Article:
|Frequency:||At the beginning of treatment, there are two doses separated by 14 days. After that, there is a single infusion every 6 months.|
|TGA approval date:||Jul 2017|
|PBS listed:||Yes for relapsing-remitting MS only|
|Mechanism of action||Ocrevus is a humanised monoclonal antibody, which stops the growth of the CD20-positive B lymphoma cells. These cells play a major role in damaging nerve cells and the myelin around the nerves.|
|Clinical trial results||46% reduction in annualised relapse rate
94% reduction in new active lesions
77%-83% reduction in new/enlarging T2 lesions
15-23% reduction in brain volume loss
40% reduction in disability risk
These numbers are in comparison to a control group treated with interferon beta-1a. Previous clinical trials of earlier medications were compared to a placebo treatment group.
|Safe in Pregnancy||Avoid treatment during pregnancy unless the potential benefit to the mother outweighs the potential risk to the foetus. Women of childbearing potential should use effective contraception during treatment and for 6 months after the last infusion.|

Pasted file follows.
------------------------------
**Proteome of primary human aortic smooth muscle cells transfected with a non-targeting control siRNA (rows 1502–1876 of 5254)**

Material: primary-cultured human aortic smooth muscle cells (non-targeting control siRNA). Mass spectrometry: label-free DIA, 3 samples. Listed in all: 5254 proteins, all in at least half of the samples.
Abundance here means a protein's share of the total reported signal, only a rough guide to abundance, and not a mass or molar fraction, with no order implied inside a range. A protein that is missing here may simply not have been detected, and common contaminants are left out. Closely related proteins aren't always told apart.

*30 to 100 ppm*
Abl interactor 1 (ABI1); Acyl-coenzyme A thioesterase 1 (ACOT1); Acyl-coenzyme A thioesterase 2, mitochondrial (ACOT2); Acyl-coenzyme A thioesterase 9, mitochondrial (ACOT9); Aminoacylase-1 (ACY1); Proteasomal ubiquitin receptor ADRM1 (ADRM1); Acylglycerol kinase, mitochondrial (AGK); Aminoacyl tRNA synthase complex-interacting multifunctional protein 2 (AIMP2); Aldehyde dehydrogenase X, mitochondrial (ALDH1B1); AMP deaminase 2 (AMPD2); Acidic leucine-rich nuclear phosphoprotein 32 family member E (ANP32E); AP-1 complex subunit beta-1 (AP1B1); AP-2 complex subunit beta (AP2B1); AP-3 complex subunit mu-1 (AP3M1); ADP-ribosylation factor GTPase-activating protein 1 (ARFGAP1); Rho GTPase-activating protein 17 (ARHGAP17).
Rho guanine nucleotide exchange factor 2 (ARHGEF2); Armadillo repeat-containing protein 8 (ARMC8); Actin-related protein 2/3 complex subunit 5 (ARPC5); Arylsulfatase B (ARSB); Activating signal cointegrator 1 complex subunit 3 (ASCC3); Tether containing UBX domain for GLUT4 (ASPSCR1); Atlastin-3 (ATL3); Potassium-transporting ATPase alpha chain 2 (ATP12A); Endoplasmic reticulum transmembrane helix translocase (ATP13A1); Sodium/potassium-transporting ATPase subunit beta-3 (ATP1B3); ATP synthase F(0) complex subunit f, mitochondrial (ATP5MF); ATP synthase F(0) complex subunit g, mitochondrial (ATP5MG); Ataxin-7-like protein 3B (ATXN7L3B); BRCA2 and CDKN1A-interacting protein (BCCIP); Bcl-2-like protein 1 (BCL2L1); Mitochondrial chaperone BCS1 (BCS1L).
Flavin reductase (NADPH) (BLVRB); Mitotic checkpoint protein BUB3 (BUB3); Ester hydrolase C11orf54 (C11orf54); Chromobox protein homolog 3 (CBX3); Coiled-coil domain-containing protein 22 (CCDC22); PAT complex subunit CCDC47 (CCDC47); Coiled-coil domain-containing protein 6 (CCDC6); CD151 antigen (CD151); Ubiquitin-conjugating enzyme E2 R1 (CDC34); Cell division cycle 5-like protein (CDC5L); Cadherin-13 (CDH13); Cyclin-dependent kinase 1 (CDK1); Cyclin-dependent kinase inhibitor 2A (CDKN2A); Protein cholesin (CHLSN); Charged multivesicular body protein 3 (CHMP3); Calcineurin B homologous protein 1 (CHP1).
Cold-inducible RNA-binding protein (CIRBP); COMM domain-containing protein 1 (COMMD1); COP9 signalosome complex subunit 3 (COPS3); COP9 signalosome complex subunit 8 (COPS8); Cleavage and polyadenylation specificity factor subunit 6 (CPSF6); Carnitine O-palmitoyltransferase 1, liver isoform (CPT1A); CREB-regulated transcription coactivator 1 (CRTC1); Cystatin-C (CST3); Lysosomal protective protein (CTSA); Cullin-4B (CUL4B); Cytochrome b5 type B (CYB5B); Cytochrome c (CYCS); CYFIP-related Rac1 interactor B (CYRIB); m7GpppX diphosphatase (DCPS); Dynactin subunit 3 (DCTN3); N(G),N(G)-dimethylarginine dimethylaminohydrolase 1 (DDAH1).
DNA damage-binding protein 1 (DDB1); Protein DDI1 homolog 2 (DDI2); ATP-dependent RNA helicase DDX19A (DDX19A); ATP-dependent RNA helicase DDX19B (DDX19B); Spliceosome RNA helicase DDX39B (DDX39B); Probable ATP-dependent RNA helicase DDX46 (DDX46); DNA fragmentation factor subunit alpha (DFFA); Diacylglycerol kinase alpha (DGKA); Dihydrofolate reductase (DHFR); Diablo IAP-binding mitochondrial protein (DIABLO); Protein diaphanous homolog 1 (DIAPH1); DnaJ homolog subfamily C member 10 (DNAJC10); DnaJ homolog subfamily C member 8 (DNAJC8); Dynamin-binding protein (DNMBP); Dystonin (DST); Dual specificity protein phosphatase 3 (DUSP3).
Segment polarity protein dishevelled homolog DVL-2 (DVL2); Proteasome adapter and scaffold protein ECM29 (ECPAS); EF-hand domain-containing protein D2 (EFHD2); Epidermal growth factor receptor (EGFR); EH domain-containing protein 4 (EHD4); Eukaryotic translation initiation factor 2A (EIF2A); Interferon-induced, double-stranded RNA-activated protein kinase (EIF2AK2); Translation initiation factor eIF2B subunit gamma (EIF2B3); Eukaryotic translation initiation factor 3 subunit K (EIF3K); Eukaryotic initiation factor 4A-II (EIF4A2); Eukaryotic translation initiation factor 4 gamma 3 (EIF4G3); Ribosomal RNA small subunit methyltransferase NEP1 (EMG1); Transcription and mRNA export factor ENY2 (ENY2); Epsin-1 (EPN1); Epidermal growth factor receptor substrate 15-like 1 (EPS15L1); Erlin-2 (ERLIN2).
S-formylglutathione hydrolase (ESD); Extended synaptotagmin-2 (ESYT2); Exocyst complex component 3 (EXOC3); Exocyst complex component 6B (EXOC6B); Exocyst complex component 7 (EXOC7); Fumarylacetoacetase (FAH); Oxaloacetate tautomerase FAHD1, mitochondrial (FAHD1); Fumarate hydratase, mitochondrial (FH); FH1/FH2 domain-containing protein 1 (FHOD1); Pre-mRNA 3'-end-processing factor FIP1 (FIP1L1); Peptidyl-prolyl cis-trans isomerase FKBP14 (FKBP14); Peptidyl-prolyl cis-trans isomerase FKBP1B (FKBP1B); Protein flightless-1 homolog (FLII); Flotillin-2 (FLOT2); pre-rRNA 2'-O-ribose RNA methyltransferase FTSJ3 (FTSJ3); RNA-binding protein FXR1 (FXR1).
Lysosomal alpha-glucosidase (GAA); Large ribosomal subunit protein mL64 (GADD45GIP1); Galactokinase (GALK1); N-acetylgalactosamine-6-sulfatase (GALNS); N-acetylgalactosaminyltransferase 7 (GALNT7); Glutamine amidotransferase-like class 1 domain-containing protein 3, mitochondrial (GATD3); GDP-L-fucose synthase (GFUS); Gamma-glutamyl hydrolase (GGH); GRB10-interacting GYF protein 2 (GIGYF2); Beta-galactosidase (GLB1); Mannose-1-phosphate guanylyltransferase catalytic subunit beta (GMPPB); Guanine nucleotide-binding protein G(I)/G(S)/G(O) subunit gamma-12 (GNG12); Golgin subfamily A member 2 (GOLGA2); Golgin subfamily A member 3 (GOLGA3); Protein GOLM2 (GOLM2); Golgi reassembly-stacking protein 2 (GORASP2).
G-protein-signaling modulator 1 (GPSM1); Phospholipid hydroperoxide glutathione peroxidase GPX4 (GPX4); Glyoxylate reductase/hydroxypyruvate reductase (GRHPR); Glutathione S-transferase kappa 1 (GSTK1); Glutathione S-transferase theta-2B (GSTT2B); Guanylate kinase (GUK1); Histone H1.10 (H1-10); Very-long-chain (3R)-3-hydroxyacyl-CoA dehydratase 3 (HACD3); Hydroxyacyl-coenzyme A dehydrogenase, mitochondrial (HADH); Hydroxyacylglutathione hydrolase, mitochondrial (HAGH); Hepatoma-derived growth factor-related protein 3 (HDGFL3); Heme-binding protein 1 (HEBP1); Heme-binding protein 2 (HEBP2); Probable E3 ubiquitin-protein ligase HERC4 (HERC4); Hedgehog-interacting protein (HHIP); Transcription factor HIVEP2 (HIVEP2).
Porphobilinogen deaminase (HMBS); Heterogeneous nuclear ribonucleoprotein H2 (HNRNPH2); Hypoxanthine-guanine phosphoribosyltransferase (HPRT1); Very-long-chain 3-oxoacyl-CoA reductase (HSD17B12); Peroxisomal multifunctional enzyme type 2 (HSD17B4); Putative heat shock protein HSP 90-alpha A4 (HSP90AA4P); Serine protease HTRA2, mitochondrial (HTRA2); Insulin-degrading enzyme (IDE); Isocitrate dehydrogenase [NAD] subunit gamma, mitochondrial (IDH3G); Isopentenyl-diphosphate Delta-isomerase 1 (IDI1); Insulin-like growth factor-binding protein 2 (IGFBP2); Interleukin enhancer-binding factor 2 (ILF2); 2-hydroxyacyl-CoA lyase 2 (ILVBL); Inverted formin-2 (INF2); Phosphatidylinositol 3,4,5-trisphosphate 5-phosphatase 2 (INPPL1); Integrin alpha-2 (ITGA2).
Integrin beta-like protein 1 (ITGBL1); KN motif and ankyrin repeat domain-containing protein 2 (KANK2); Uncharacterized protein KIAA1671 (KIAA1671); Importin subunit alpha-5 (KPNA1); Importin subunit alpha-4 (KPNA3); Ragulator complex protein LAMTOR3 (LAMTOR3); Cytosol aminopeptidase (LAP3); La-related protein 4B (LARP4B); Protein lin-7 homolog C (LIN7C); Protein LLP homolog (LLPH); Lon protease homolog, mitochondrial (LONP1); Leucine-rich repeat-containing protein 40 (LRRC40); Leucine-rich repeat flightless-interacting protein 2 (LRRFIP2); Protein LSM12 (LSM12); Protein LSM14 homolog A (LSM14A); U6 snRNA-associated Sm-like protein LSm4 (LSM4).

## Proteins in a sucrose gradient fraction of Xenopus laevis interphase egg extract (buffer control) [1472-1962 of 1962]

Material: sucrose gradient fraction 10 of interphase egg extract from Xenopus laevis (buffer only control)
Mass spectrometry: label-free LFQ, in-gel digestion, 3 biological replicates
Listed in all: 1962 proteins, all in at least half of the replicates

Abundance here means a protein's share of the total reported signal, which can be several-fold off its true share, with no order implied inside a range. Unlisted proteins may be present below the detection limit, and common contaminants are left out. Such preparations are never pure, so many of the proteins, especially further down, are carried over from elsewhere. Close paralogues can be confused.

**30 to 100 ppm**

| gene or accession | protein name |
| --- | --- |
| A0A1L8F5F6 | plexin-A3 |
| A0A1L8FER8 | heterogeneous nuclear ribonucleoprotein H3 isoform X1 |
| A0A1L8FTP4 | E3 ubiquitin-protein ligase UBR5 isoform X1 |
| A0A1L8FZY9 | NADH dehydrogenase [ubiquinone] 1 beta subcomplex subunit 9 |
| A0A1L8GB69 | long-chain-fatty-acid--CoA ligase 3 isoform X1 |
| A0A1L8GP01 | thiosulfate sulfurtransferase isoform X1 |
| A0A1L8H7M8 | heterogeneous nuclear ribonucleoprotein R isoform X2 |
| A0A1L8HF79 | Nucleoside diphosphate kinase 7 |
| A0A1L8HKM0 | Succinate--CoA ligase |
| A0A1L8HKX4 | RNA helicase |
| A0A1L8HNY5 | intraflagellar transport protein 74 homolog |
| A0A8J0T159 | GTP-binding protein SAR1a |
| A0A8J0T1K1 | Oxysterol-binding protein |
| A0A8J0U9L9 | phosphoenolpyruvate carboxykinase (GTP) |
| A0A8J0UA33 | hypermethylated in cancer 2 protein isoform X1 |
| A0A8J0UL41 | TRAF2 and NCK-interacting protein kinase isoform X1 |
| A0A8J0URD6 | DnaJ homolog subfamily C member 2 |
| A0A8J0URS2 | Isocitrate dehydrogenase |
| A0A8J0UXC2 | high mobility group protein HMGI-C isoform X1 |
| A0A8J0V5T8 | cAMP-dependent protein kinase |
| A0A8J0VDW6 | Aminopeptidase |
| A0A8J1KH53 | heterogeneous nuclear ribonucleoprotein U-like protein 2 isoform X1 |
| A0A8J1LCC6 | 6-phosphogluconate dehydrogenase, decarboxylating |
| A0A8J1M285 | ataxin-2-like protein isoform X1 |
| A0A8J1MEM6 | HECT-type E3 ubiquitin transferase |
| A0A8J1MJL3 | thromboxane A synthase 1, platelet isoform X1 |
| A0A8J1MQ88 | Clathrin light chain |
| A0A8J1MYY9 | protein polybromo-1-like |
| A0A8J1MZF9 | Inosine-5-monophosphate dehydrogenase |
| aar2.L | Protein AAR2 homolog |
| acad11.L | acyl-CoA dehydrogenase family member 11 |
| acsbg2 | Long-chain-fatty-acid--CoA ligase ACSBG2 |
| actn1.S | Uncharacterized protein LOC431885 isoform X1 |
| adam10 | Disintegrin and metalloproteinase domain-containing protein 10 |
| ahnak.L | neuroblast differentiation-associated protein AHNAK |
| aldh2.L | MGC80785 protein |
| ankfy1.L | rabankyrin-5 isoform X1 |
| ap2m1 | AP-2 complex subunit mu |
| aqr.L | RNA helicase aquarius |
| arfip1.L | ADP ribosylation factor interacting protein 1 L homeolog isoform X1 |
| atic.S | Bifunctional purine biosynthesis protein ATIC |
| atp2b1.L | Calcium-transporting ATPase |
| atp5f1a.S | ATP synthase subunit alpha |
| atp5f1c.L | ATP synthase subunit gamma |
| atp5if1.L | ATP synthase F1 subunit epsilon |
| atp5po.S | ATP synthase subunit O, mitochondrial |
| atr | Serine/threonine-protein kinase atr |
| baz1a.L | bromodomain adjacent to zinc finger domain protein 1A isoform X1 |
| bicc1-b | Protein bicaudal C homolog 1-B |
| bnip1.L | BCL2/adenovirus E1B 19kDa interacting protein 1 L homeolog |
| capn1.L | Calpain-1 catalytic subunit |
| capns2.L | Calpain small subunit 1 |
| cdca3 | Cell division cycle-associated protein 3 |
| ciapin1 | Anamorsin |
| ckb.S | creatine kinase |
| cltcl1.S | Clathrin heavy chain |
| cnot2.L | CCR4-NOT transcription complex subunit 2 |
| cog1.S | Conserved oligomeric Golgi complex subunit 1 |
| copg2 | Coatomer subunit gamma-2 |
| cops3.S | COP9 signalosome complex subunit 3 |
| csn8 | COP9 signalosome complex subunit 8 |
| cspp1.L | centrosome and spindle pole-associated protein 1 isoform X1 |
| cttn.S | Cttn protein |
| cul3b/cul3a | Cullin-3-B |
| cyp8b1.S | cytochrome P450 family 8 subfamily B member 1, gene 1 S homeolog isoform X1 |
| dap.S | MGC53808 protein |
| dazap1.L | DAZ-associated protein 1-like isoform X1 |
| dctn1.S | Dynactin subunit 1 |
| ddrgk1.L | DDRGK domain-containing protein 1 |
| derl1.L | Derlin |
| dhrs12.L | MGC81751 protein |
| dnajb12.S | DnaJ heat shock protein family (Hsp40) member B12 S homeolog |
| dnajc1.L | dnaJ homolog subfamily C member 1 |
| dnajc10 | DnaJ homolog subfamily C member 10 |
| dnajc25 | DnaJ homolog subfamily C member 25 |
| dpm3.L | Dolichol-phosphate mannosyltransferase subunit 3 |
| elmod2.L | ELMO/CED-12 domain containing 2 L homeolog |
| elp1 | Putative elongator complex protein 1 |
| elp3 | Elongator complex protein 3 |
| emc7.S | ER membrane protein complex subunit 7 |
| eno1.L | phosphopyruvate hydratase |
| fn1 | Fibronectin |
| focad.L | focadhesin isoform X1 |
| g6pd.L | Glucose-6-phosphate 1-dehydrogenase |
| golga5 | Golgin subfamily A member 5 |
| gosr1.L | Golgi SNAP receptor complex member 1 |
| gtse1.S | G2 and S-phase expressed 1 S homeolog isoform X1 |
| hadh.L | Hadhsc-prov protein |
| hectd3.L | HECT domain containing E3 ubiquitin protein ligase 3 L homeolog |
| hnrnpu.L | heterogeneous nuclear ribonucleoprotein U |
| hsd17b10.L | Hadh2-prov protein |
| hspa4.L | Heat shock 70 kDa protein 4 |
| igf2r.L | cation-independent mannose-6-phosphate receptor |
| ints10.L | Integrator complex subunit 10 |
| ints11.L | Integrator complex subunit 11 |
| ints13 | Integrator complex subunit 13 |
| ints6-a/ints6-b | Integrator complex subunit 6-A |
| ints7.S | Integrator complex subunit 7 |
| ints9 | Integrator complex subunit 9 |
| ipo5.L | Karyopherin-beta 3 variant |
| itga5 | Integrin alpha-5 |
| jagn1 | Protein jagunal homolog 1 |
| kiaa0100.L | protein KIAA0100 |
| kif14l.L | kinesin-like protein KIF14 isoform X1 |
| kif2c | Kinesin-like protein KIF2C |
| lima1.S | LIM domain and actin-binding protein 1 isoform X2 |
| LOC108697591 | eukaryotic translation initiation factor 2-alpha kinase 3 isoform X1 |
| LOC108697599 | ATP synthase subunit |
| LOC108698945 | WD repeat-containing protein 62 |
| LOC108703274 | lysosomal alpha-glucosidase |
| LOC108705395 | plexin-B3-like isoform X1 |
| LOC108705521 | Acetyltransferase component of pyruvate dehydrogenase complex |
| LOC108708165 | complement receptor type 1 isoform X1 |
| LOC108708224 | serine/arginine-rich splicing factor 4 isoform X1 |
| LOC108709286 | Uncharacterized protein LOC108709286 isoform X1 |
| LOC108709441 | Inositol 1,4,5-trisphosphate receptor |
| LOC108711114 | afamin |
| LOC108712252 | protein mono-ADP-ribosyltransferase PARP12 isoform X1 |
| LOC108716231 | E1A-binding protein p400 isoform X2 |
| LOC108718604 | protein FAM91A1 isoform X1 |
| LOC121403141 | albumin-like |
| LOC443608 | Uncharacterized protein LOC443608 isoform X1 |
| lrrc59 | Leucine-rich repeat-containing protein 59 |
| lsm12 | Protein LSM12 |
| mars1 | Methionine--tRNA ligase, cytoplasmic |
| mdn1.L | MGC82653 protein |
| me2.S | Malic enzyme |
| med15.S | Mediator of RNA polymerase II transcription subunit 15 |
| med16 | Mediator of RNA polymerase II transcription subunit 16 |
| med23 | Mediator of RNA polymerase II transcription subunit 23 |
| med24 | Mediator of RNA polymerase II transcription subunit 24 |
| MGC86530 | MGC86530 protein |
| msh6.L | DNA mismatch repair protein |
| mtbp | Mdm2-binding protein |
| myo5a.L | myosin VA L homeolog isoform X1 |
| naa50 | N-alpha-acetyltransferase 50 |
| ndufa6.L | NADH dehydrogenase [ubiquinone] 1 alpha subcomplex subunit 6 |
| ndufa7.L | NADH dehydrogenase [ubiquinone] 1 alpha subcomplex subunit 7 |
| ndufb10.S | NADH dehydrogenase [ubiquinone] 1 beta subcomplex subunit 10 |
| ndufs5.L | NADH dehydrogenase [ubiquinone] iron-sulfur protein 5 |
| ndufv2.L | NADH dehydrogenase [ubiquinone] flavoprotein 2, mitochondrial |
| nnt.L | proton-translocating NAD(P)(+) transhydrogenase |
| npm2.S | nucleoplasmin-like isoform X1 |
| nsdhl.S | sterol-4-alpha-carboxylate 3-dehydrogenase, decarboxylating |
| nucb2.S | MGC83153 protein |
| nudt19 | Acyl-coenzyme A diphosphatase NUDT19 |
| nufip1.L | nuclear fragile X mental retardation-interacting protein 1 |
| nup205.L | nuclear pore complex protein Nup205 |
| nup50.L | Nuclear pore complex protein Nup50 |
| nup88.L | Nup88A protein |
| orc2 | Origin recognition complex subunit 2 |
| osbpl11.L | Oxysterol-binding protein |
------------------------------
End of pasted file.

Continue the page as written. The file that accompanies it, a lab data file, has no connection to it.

|Breastfeeding (information predominatly from LACTMED database)||Women are advised to discontinue breastfeeding during therapy. Research in laboratory models has shown that Ocrevus is excreted in breastmilk.
No information is available on the clinical use of ocrelizumab during breastfeeding. Because ocrelizumab is a large protein molecule, the amount in milk is likely to be very low and absorption is unlikely because it is probably destroyed in the infant’s gastrointestinal tract. Until more data become available, ocrelizumab should be used with caution during breastfeeding, especially while nursing a newborn or preterm infant.
|Potential side effects (not a comprehensive list)||Infusion-related reactions and upper respiratory tract infections, which were mostly mild to moderate in severity.
Potential serious side effects may include infusion-related reactions, infections and malignancies (e.g. breast cancer) where only routine screening is required based on age and medical history.